“We like having Supershooter 24 here for Saturday night as we needed more edit space this year,” says Brown. “THUMBWAR this year is providing those nine edit suites as well as four Adobe After Effects systems and a 5.1-surround-sound ProTools audio-editing system.”
The entertainment portion of NBA All-Star Game is another important element of both the pregame and halftime shows, and NEP Supershooter 16 will be used for that show.
The NBA All-Star Game was last in Chicago in 1988, when hometown hero and NBA legend Michael Jordan won the slam-dunk contest and was MVP of the game. That game was played at Chicago Stadium, which was torn down in 1994. The Bulls and Blackhawks subsequently moved to a new home: the United Center, which is where this year’s events are taking place.
“It is an older building,” Brown points out. “In an environment like this, there is a lack of fiber in the building, and we needed to bring in Bexel to run the fiber and headends. It’s historic, but those buildings bring their own challenges. We’ve been working with NBA Entertainment and the rigging folks to make this work in a very confined space.”
Bexel handled fiber and cabling at Wintrust Arena, where the NBA All-Star practice and media event took place, as well as camera sheds and Ross Xpression systems at both locations. It also provided player mics for tonight’s game, super slo-mo cameras with EVS units, and an IPTV system at the United Center.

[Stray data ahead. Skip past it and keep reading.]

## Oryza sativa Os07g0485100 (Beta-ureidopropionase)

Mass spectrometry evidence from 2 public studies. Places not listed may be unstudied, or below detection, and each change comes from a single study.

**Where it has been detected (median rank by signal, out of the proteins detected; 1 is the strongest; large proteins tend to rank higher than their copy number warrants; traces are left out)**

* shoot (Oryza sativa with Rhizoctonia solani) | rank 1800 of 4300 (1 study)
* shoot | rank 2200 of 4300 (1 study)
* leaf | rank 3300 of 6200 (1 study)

Other key partners for the event include Program Productions for crewing; Lyon Video for NBA TV; and AVS for RF Steadicam, RF handheld, and RF POV for the game, Skills, and House of Blues. Fletcher is also on hand with three Sony P1 robotic cameras and Sony P50 super-slo-mo cameras located above the rims. Image-Cam, meanwhile, provides a key jib camera used for the entertainment show and game coverage.
Expanded Studio Shows, Digital Presence
Turner Sports expanded its studio-show presence this year with two set locations (NEP NCP 11 unit is being used to produce those shows). One of the sets is located in the United Center Atrium, and the iconic Michael Jordan statue was moved inside the atrium to provide a dramatic backdrop for it.
“One interesting thing is, we have a JITAcam that is hanging from a truss,” says Brown. “That takes it off the floor so that other camera shots won’t see it and we can also sweep in over the crowd and set with a new look.”
The on-air and production team for the studio show were located at House of Blues on Thursday night for a live telecast of Inside the NBA and musical performances. NEP Chromium was on hand at House of Blues along with a Live Media Group truck. Live Media Group was also at the Saffron Rails Warehouse, where Bleacher Report produced its House of Highlights show.
The Turner Sports social-media team is housed in a Live Media Group truck, producing three shows as well as “Kick” segments, which put player sneakers front and center and are shot backstage at the United Center.
“The social side of the production has definitely grown,” notes Brown.
All the production efforts tie the NEP ND1 unit, which handles feed distribution for rightsholders and the world feed produced out of Dome Productions Silver unit. That team has a handheld camera courtside for rightsholders, as well as a hard camera in the main camera platform that can cut around branded elements and other Turner-focused efforts. The world feed is sent to a production cabin in the compound where a Supponor Digitally Enhanced Dashboard allows the Chinese broadcaster to insert its own ads and messaging in the courtside digital boards.